No rates hike for new museum

A fundraising thermometer board was recently put up outside the Cambridge Museum.

The Cambridge Historical Society wants to allay fears that a rates rise is on the cards to meet the cost of a $2.6 million Cambridge Museum extension.

They were responding to a recent story headlined Museum Requires Rates Rise, written around the society’s funding request presented at the May 7 Waipa District Council (WDC) Strategic Planning and Policy meeting.

Historical Society president Grant Middlemiss said the headline could negatively impact public perception by giving the impression that a rates rise for the museum extension had been agreed to.  That wasn’t the case, he said, adding that any additional costs incurred would be met through fundraising by the Cambridge Heritage Charitable Trust (CHCT), and not through a rates rise.

The Trust was established in August 2016, primarily as a fundraising body aimed at working with the Cambridge Historical Society on the museum extension.

In clarifying the model, Grant said the WDC had pledged to meet one-third of the $2.6 million cost for the museum extension.  “Those funds have already been granted in the Waipa District Plan, against which the rates are set, so the museum is in no way going to cost ratepayers any more other than what was set aside in the district plan.”

Because the property occupied by the Cambridge Museum is owned and maintained by the WDC, the council also provides an annual inflation-adjusted operating grant of $161,276 – an amount built into the council’s annual plan. It was when Grant attended the May 7 council meeting to renew the society’s annual operating grant that he submitted a further request for funding against that grant.

“Last year, we applied for about $80,000 in additional funding under the operating grant, essentially to cover costs around storage for the collection and a new staff member. Council declined that but gave us $40,000 as a one-off for that year and asked us to come back to them.”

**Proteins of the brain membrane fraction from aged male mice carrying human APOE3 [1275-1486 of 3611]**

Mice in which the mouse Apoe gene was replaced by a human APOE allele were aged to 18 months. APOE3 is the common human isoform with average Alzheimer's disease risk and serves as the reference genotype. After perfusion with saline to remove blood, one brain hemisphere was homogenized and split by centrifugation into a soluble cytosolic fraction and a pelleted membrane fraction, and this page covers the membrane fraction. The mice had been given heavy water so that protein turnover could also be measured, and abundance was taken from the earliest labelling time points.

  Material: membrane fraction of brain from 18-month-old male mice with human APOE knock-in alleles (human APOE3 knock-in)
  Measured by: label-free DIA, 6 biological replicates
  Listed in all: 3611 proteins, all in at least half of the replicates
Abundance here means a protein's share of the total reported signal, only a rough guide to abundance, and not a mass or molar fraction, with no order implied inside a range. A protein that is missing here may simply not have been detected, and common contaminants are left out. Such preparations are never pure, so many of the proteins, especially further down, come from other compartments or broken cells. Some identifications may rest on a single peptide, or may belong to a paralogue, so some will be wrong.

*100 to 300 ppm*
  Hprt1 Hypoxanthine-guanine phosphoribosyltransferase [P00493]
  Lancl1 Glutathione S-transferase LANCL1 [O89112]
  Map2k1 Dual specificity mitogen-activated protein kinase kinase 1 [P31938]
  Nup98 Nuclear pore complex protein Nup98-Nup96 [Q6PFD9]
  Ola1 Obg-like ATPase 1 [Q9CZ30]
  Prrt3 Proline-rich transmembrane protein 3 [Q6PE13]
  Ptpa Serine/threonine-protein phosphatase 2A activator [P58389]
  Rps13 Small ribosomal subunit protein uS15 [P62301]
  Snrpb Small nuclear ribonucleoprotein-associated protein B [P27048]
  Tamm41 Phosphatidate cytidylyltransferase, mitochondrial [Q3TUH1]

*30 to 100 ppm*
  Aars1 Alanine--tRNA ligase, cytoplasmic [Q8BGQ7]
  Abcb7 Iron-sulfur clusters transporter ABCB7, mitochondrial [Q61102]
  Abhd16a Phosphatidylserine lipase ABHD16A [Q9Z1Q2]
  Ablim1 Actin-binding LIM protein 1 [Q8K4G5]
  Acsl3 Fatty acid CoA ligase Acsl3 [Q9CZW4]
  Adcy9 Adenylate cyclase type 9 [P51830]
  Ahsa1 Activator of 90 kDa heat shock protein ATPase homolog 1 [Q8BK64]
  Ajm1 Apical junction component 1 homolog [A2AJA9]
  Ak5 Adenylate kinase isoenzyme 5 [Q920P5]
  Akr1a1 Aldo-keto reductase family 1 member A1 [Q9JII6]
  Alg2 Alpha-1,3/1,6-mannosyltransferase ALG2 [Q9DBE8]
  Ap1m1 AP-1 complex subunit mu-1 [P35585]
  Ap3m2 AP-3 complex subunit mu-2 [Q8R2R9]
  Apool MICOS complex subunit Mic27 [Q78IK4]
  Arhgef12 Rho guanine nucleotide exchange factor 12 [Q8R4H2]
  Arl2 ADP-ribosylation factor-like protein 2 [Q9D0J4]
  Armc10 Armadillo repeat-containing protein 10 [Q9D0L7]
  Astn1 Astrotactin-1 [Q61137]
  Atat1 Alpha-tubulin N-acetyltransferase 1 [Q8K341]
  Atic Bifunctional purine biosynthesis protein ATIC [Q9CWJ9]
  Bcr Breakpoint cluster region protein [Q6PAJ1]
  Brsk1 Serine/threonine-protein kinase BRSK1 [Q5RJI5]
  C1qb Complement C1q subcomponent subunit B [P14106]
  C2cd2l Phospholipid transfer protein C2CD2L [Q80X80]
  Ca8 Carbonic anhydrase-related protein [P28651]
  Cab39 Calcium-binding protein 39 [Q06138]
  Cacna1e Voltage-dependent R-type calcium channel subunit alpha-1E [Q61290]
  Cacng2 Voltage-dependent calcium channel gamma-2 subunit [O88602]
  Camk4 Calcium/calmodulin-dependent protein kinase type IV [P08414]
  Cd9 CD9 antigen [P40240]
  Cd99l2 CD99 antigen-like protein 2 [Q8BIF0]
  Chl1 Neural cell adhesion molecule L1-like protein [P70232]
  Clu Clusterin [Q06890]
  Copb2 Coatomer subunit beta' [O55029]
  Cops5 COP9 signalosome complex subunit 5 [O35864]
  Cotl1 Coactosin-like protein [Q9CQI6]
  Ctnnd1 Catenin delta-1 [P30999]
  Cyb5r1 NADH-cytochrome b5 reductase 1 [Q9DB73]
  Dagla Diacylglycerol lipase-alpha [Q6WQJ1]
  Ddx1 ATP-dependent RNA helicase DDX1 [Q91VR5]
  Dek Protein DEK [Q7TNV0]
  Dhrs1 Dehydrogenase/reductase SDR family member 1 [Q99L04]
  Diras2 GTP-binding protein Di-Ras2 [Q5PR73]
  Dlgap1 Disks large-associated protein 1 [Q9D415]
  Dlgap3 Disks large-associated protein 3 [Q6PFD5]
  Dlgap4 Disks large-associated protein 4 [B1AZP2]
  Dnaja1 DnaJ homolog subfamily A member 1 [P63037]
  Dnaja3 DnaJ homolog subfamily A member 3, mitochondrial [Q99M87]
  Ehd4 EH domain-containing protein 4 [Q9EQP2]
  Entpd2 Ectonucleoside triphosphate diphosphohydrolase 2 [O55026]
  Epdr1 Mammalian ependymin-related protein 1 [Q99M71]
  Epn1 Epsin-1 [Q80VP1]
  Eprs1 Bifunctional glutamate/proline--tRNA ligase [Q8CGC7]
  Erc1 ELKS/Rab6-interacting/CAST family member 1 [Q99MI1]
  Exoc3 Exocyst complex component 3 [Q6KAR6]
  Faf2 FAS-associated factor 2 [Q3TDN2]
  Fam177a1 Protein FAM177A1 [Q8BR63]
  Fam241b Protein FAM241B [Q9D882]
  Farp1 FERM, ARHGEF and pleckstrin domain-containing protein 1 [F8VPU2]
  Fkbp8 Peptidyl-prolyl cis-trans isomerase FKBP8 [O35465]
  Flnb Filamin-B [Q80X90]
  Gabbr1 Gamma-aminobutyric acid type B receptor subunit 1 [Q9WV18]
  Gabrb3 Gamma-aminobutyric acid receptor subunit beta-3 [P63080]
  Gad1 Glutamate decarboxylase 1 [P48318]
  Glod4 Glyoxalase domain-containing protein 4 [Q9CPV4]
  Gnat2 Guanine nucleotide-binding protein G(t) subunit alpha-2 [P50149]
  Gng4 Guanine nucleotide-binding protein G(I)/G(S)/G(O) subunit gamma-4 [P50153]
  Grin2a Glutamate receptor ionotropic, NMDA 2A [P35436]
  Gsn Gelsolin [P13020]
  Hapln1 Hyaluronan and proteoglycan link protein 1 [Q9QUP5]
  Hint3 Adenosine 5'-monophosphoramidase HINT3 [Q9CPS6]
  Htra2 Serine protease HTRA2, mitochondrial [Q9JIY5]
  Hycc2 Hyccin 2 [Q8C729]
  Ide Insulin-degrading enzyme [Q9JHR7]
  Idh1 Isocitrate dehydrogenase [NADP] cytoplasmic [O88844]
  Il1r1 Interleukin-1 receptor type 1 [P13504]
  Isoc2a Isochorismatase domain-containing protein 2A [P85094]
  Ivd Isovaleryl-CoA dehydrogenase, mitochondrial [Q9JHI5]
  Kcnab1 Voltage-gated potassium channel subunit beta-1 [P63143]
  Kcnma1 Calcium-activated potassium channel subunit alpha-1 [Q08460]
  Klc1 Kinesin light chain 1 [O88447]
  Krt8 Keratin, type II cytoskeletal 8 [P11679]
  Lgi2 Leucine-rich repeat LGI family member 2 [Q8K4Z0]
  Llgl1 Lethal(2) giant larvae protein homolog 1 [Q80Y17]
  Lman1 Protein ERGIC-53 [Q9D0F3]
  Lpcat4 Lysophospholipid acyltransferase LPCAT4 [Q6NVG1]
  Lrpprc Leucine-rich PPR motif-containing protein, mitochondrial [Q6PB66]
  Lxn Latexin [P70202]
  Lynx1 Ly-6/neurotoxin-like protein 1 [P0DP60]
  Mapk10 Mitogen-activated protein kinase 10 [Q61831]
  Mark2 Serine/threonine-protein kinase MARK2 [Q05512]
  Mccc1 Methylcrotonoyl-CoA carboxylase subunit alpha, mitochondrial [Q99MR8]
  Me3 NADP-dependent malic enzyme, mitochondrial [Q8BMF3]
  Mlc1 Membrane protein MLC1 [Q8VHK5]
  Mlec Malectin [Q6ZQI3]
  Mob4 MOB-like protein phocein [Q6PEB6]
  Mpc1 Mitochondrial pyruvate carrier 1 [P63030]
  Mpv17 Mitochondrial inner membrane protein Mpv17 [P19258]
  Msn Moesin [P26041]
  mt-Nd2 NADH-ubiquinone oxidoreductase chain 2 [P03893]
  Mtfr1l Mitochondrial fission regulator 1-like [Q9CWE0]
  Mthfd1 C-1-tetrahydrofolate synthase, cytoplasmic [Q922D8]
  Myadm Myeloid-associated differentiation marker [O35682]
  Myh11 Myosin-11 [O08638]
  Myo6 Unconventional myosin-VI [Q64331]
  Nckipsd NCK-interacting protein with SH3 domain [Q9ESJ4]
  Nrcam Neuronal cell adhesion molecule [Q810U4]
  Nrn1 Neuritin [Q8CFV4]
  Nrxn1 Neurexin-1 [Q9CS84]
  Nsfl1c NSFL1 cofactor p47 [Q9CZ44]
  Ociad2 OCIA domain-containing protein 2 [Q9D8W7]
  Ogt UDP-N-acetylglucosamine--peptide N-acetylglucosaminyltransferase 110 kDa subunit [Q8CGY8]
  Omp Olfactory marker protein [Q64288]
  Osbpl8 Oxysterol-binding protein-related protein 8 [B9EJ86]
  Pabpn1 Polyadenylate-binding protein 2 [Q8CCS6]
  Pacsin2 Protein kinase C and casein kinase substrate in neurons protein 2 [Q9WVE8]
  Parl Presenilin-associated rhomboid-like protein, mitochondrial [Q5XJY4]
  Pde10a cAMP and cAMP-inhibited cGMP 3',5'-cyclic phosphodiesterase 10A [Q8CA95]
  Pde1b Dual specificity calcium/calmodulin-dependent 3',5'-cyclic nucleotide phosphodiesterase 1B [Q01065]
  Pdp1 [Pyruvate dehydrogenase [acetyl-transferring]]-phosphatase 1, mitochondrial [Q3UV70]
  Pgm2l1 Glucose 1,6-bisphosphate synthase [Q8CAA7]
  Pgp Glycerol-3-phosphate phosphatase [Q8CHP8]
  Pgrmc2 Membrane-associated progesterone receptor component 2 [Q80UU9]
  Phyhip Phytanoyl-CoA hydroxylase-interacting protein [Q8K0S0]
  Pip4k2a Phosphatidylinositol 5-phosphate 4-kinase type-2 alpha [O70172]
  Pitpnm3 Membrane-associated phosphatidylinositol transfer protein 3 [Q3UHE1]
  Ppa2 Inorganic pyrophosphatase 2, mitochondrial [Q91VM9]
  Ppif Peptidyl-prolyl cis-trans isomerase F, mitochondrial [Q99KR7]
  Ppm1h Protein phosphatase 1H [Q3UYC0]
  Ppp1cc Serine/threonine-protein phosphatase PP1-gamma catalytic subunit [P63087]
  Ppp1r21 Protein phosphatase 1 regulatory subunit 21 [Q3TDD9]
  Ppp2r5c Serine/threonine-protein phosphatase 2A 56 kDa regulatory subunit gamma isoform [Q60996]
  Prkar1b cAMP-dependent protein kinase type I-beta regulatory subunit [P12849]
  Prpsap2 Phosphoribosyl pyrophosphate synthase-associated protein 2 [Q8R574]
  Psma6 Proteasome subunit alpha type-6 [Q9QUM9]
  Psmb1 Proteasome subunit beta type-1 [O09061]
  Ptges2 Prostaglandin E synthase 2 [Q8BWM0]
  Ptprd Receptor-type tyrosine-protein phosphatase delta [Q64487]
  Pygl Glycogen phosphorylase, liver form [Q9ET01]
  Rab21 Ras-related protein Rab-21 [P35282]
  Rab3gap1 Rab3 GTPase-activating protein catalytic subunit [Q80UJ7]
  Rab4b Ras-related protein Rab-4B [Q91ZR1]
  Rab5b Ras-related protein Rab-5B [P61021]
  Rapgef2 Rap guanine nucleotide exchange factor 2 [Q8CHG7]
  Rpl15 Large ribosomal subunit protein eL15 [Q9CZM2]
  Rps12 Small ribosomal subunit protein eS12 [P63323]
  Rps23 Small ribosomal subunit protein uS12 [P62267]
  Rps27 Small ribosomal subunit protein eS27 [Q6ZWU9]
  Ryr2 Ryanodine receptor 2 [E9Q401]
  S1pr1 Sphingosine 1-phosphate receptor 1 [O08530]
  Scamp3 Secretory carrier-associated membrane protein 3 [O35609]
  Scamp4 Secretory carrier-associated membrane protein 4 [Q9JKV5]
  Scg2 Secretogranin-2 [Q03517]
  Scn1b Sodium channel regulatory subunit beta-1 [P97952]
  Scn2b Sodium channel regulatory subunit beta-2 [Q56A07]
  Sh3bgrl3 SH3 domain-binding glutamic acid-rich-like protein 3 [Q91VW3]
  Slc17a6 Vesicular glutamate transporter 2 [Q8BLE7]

That led to Grant’s submission to council this month, seeking a further grant of $40,000 for the 2019/20 year to cover staff costs and the purchase of two additional temperature and humidity-controlled containers for the storage of the collection.

“At this stage, we’re only about a third of the way through processing the collection, so we will need that additional funding this year, and may well need the same again next year.”

He said the society was very grateful for WDC support for the project. The request to further increase the operating grant would help ensure the collection – much of which is currently stored in the old jail and a double garage at the rear of the property – was correctly processed and stored. Additional costs were also being incurred through more complex resource consent requirements linked to the museum occupying a heritage site, he said.

“At the end of the day, we want to see Cambridge stories being held here in Cambridge,” said Grant.  “If we are to complete the collection project, the reality is we cannot do it on the current budget.”

All going to plan, the museum extension is scheduled for completion in 2021.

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